Most adolescents who use drugs do not become drug abusers or drug addicts in adulthood. But drug use in adolescence can put their mental, emotional, and physical health at risk. And it can put a few vulnerable kids at risk for ongoing drug abuse and addiction problems into their future.
Drug abuse means that someone uses a drug for pleasure or to get high. Drug addiction means that a person has become dependent on the drug and has no control over whether, how, or when to use it, or how much to use. Drug addiction can be physical, psychological, or both.
For more rapidly addictive drugs, such as methamphetamine, heroin, crack, or even nicotine, some people report they felt addicted after using the drug only once or twice.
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Helping Your Loved One Overcome Addiction
Many people who are addicted to drugs or alcohol will try to keep their addiction hidden as long as possible. Unfortunately, this often only fuels their addiction and keeps them sick and suffering for months or even years. If you believe your loved one is hiding an addiction, confronting him or her and supporting your loved one on the journey to recovery is the most important thing you can do.
Vertava Health has a number of state-of-the-art treatment facilities throughout the U.S. that can help your loved one overcome addiction. If you would like to learn more about the signs of hidden addiction or the drug and alcohol addiction programs we offer, contact a treatment specialist today.
Who Is At Risk For Drug Addiction
Various risk factors can make you more likely to become addicted to drugs, including
- Your biology. People can react to drugs differently. Some people like the feeling the first time they try a drug and want more. Others hate how it feels and never try it again.
- Mental health problems. People who have untreated mental health problems, such as depression, anxiety, or attention deficit/hyperactivity disorder are more likely to become addicted. This can happen because drug use and mental health problems affect the same parts of the brain. Also, people with these problems may use drugs to try to feel better.
- Trouble at home. If your home is an unhappy place or was when you were growing up, you might be more likely to have a drug problem.
- Trouble in school, at work, or with making friends. You might use drugs to get your mind off these problems.
- Hanging around other people who use drugs. They might encourage you to try drugs.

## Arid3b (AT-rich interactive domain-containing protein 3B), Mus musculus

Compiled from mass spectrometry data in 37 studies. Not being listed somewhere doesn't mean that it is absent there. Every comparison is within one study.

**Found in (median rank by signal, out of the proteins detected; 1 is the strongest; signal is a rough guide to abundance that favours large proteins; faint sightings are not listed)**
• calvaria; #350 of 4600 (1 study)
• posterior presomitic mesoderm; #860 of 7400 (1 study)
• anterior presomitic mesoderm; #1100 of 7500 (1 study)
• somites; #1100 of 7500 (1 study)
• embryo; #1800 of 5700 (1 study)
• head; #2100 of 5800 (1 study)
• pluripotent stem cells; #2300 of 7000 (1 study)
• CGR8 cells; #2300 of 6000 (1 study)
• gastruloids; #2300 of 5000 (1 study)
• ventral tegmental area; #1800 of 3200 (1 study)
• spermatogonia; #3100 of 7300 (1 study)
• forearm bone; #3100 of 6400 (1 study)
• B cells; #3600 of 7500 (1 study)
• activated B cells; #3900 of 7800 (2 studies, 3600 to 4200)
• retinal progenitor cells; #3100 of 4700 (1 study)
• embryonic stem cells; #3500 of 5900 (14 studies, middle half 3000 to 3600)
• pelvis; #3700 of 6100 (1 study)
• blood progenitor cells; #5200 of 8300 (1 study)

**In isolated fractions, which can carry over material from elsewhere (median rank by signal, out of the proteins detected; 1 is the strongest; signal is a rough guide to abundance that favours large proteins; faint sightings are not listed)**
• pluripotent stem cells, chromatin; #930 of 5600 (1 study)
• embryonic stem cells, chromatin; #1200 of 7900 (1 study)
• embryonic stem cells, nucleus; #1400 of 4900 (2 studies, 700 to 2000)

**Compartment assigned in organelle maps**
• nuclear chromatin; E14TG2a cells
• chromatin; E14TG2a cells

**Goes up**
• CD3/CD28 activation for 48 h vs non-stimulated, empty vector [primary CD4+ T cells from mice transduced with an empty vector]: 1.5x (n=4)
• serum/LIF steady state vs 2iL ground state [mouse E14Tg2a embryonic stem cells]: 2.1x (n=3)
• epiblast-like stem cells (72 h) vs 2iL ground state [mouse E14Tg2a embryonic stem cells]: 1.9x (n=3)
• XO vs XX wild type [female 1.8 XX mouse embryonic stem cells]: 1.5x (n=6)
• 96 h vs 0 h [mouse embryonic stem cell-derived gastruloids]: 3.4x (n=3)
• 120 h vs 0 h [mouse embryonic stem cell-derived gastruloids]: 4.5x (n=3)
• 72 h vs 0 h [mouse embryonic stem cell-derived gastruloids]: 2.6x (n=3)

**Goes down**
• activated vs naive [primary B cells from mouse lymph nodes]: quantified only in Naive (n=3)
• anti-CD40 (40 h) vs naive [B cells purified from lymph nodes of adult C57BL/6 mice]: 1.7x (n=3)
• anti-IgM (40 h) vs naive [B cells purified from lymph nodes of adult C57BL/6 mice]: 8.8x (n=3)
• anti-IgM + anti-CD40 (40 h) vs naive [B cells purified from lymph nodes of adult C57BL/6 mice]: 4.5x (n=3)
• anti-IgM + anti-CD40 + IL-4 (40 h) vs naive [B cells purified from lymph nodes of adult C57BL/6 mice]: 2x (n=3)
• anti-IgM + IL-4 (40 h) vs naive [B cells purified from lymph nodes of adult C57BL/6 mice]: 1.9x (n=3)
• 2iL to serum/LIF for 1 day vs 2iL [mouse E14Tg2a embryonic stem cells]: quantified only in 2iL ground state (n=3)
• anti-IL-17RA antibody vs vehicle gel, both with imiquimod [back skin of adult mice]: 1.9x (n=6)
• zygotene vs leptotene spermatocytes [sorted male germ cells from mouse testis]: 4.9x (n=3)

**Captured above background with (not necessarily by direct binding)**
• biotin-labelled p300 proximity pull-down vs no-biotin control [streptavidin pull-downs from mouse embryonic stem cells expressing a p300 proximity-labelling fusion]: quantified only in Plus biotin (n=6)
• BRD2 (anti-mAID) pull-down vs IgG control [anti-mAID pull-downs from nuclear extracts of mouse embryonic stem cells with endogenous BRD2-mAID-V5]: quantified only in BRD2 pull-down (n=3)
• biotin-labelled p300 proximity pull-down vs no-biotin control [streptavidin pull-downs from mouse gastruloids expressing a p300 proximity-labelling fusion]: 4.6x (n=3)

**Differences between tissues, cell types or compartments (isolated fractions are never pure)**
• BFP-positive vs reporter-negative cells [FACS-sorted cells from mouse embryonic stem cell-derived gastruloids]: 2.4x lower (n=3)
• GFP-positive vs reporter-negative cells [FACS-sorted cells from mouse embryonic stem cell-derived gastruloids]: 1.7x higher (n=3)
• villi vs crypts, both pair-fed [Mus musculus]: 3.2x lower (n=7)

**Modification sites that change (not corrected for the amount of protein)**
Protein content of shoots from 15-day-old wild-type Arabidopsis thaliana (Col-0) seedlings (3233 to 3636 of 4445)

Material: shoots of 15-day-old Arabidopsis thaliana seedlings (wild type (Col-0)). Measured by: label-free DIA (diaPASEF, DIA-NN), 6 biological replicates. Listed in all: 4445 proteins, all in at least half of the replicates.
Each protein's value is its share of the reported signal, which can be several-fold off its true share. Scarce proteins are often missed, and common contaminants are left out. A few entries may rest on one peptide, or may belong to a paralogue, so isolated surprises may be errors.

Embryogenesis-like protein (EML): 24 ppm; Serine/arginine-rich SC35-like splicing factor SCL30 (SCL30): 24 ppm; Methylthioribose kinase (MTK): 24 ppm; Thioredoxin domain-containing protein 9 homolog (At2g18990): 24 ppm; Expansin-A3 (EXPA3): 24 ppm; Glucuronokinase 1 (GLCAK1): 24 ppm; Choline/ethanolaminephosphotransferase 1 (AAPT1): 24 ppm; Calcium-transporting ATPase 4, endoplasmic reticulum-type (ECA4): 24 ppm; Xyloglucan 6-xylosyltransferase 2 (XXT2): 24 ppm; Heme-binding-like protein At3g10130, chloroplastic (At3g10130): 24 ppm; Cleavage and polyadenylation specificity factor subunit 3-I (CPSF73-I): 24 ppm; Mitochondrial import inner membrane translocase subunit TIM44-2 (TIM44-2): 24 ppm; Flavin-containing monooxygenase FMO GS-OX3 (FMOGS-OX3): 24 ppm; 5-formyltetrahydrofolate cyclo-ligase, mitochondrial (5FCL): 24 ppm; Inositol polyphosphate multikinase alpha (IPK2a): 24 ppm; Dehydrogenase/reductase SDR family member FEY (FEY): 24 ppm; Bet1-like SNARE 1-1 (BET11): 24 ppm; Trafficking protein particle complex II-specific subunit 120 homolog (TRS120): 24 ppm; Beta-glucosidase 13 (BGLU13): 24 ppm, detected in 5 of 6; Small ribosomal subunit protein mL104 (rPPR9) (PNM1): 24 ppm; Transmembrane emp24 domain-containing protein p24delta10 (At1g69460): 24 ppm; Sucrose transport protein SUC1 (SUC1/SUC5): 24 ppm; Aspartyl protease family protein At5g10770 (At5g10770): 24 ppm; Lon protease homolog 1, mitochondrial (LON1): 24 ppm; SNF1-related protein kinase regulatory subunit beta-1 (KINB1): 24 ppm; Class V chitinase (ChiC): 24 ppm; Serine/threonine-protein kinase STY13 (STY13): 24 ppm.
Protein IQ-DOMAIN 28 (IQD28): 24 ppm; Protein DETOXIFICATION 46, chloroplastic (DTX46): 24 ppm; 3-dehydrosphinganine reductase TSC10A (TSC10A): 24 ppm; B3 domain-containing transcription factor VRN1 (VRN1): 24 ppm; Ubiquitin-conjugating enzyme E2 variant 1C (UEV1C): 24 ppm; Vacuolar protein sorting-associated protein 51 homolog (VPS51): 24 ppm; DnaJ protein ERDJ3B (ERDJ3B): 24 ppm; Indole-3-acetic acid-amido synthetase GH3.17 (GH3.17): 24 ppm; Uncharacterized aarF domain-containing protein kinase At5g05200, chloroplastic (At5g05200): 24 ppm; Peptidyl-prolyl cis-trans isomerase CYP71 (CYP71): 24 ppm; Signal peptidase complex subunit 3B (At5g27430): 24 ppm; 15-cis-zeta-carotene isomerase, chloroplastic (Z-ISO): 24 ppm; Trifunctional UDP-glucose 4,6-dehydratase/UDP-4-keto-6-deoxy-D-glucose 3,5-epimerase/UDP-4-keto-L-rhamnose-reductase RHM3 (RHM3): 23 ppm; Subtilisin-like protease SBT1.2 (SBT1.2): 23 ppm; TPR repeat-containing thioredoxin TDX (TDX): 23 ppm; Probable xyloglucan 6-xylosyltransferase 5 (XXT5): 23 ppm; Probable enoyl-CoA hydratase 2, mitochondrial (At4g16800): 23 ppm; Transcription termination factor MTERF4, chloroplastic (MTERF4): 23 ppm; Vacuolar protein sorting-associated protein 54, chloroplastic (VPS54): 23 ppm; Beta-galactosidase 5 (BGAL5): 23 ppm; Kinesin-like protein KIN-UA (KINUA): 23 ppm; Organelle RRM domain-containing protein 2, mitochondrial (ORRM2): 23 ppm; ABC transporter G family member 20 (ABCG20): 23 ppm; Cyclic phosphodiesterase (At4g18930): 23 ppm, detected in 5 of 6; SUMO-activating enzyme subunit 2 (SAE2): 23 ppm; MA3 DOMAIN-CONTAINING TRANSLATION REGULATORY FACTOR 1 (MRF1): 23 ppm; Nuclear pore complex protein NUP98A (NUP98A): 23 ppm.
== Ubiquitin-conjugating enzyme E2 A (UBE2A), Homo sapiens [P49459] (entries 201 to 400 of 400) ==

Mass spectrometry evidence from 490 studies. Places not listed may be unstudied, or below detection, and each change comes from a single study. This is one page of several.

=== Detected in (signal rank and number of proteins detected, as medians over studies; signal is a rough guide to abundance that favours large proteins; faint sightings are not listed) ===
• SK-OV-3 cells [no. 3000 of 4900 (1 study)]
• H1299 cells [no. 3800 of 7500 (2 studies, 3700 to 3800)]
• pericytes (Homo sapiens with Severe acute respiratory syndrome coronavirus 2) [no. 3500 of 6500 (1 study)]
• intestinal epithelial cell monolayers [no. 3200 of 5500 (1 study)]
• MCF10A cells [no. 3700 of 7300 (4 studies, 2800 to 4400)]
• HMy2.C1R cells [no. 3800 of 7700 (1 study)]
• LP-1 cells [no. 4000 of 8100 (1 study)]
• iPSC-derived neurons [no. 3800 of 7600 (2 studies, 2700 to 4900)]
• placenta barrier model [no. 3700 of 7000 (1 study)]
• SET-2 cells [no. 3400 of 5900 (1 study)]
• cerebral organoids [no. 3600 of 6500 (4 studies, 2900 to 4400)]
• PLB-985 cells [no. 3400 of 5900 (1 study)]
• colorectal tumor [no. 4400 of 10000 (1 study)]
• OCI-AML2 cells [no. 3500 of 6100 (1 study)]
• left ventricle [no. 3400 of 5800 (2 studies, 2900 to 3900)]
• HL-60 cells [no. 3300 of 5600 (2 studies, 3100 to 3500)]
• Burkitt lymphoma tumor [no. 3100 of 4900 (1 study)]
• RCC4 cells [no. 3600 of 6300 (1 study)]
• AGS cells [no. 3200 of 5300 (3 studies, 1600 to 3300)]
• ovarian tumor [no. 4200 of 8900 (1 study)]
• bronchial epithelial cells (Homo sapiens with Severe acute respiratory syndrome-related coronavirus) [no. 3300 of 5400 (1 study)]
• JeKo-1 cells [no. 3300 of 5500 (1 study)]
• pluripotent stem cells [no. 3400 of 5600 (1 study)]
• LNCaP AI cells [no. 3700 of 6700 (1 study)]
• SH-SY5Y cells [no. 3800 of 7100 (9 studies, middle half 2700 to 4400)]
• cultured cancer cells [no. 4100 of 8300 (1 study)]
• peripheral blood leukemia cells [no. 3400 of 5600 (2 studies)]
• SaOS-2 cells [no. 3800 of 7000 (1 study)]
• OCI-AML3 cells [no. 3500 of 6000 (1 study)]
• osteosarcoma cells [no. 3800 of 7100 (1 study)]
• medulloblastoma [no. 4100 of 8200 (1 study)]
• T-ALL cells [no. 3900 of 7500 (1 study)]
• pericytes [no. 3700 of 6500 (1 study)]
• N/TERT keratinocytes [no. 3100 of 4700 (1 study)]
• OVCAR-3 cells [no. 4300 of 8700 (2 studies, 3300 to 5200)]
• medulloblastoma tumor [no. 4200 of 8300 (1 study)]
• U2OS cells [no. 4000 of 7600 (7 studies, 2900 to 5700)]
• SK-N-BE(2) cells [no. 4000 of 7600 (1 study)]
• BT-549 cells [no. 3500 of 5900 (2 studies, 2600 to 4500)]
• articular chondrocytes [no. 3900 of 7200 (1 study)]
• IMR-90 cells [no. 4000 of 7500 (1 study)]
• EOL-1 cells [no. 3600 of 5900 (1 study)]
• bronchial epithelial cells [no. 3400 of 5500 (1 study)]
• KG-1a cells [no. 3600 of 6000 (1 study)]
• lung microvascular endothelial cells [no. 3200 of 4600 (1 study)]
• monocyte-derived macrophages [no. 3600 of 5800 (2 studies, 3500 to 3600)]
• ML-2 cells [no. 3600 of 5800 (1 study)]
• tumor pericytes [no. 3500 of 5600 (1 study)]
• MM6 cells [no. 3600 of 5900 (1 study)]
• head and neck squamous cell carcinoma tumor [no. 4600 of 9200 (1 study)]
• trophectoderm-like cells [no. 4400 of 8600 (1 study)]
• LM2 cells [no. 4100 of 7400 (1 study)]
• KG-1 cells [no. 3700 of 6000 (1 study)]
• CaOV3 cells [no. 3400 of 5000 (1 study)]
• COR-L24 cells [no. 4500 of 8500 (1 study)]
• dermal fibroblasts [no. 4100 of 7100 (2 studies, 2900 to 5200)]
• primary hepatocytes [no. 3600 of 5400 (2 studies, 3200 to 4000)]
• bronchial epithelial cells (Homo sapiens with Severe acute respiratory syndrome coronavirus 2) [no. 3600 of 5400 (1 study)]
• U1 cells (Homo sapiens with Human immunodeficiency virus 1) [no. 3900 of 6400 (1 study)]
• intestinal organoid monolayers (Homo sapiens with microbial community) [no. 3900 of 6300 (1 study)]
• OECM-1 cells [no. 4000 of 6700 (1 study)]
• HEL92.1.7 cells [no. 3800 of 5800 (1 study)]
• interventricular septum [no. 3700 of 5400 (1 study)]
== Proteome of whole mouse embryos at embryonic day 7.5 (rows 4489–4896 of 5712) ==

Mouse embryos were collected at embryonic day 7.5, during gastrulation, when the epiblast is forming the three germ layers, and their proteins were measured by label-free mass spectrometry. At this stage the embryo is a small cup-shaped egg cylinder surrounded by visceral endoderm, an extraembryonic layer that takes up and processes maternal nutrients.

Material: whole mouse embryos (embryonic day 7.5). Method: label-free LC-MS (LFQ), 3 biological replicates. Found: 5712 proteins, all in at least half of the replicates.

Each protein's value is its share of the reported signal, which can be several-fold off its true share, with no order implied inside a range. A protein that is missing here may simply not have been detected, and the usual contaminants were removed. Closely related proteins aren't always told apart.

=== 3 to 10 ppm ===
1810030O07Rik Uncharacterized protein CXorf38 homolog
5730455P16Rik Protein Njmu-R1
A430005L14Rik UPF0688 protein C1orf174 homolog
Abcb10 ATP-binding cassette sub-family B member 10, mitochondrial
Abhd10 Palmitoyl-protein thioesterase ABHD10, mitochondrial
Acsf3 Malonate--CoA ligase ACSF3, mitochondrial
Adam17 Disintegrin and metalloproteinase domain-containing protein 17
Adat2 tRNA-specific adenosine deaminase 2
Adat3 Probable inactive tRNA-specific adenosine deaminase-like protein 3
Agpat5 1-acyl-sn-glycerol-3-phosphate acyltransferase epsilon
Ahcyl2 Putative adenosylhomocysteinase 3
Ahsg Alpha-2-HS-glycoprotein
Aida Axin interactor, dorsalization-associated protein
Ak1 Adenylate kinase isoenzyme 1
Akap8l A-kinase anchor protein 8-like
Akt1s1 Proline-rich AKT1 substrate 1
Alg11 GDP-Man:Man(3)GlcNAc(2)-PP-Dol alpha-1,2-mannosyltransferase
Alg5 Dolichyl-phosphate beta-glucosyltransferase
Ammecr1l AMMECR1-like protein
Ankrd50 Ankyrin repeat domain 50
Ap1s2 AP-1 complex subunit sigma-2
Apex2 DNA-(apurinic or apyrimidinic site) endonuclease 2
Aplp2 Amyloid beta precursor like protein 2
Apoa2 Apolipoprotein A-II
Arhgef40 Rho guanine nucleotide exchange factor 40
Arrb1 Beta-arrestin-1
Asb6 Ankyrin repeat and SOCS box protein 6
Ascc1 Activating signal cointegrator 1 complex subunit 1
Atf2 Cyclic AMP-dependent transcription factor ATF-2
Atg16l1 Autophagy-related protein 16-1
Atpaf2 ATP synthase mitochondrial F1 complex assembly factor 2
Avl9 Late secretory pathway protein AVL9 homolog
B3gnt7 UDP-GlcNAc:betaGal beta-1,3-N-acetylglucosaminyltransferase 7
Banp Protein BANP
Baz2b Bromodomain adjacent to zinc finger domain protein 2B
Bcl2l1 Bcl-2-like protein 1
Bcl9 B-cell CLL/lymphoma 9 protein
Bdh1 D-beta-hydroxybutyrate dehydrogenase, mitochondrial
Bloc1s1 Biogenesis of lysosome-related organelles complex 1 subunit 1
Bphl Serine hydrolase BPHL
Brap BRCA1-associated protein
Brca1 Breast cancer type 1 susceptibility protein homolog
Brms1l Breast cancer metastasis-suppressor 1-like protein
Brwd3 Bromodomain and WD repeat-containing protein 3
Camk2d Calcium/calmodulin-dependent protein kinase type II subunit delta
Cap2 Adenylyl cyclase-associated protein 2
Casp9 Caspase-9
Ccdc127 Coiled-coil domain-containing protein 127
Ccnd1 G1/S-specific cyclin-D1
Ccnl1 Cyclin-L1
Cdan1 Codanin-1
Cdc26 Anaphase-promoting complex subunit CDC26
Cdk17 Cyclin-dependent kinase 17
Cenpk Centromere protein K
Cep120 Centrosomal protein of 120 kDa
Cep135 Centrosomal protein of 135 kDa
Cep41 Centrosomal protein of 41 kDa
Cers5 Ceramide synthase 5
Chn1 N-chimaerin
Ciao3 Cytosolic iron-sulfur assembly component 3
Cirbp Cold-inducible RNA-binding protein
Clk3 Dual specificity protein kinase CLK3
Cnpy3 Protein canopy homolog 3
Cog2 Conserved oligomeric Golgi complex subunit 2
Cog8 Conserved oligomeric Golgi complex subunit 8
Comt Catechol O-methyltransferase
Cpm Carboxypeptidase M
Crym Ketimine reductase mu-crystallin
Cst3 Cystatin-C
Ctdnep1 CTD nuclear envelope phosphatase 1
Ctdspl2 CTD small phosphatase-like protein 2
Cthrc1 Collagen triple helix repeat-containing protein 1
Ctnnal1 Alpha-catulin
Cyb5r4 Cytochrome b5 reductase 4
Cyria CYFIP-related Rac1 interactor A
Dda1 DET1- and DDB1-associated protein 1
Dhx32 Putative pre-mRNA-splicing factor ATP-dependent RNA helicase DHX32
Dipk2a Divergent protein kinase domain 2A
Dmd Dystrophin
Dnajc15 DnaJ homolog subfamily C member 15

- Starting drug use when you’re young. When kids use drugs, it affects how their bodies and brains finish growing. This increases your chances of becoming addicted when you’re an adult.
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They Experience Withdrawal Symptoms
People who are addicted to substances will likely experience withdrawal symptoms when they are not using drugs or alcohol. They will likely try to hide the symptoms of withdrawal, but many withdrawal symptoms are physical and often noticeable to others.
Common withdrawal symptoms from drugs or alcohol may include:
The more severe the addiction, the more severe the withdrawal symptoms will be.
Workplace Relations And Morale
When a coworker is addicted, relationships with coworkers and management are affected. Coworkers can feel resentful about having to pick up the slack for s suddenly unreliable colleague. Addiction can affect mood and thinking, so that a previously pleasant coworker might become suspicious and hostile. Supervisors and bosses may have to spend time and resources on disciplinary actions or other kinds of interventions.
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Physical And Mental Health Effects Of Substance Abuse And Drug Withdrawal
No matter how much drug the person takes, depression eventually sets in. This leads to a substance abuse cycle where an increase in drug is used to reduce the level of depression, yet the state of depression becomes more severe after multiple uses. This increase in negative feelings when not using the drug makes it very difficult to stop. Quitting a drug addiction leads to excruciating physical and emotional withdrawal symptoms. This is one of the reasons why many drug users have a hard time quitting. Even though they want to break away from their addiction, they continue to use the drug to avoid painful withdrawal symptoms.
Does Your Loved One Have A Problem
Drug addiction is a disease that impacts brain functioning and behavior in fundamental ways. Over time, repeated use of an addictive substance can lead to an inability to stop using the drug, causing noticeable changes in priorities, behavior, and appearance.
While the signs and symptoms associated with drug use vary depending on the drug, there are some general behavioral changes to look for that can help you determine whether or not your friend or family member might be struggling with chemical dependency.
Here are some of the common signs that your loved one may be using drugs:
- Sudden disinterest in school, work, or social responsibilities
- Deteriorating physical health, chronic tiredness, or staying up for more than 24 hours.
- Secretive behavior and lying
- Finding burnt tin foil or hypodermic needles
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How Can I Tell If My Friend Is Addicted To Drugs
Their behaviour, their physical appearance, and certain stuff in their environment can provide clues as to whether your friend might be addicted to drugs.
- sudden changes in behaviour or mood swings
- withdrawal from family members and old friendship groups
- carelessness about personal grooming
- loss of interest in hobbies, sports or other favourite activities
- neglect of responsibilities.
- red, glassy or bloodshot eyes, or pupils that are smaller or larger than normal
- sniffing or a runny nose
- frequent nosebleeds
- shakes, tremors, incoherent or slurred speech, impaired or unstable coordination
- sudden weight loss or weight gain.
The following items could also be a sign of addiction:
- spoons and syringes
- small, resealable baggies that could be used to store drugs
- pipes, plastic bottles, or cans that have been pierced or tampered with
- burnt foil
- stuff missing, such as money, valuables or prescription drugs.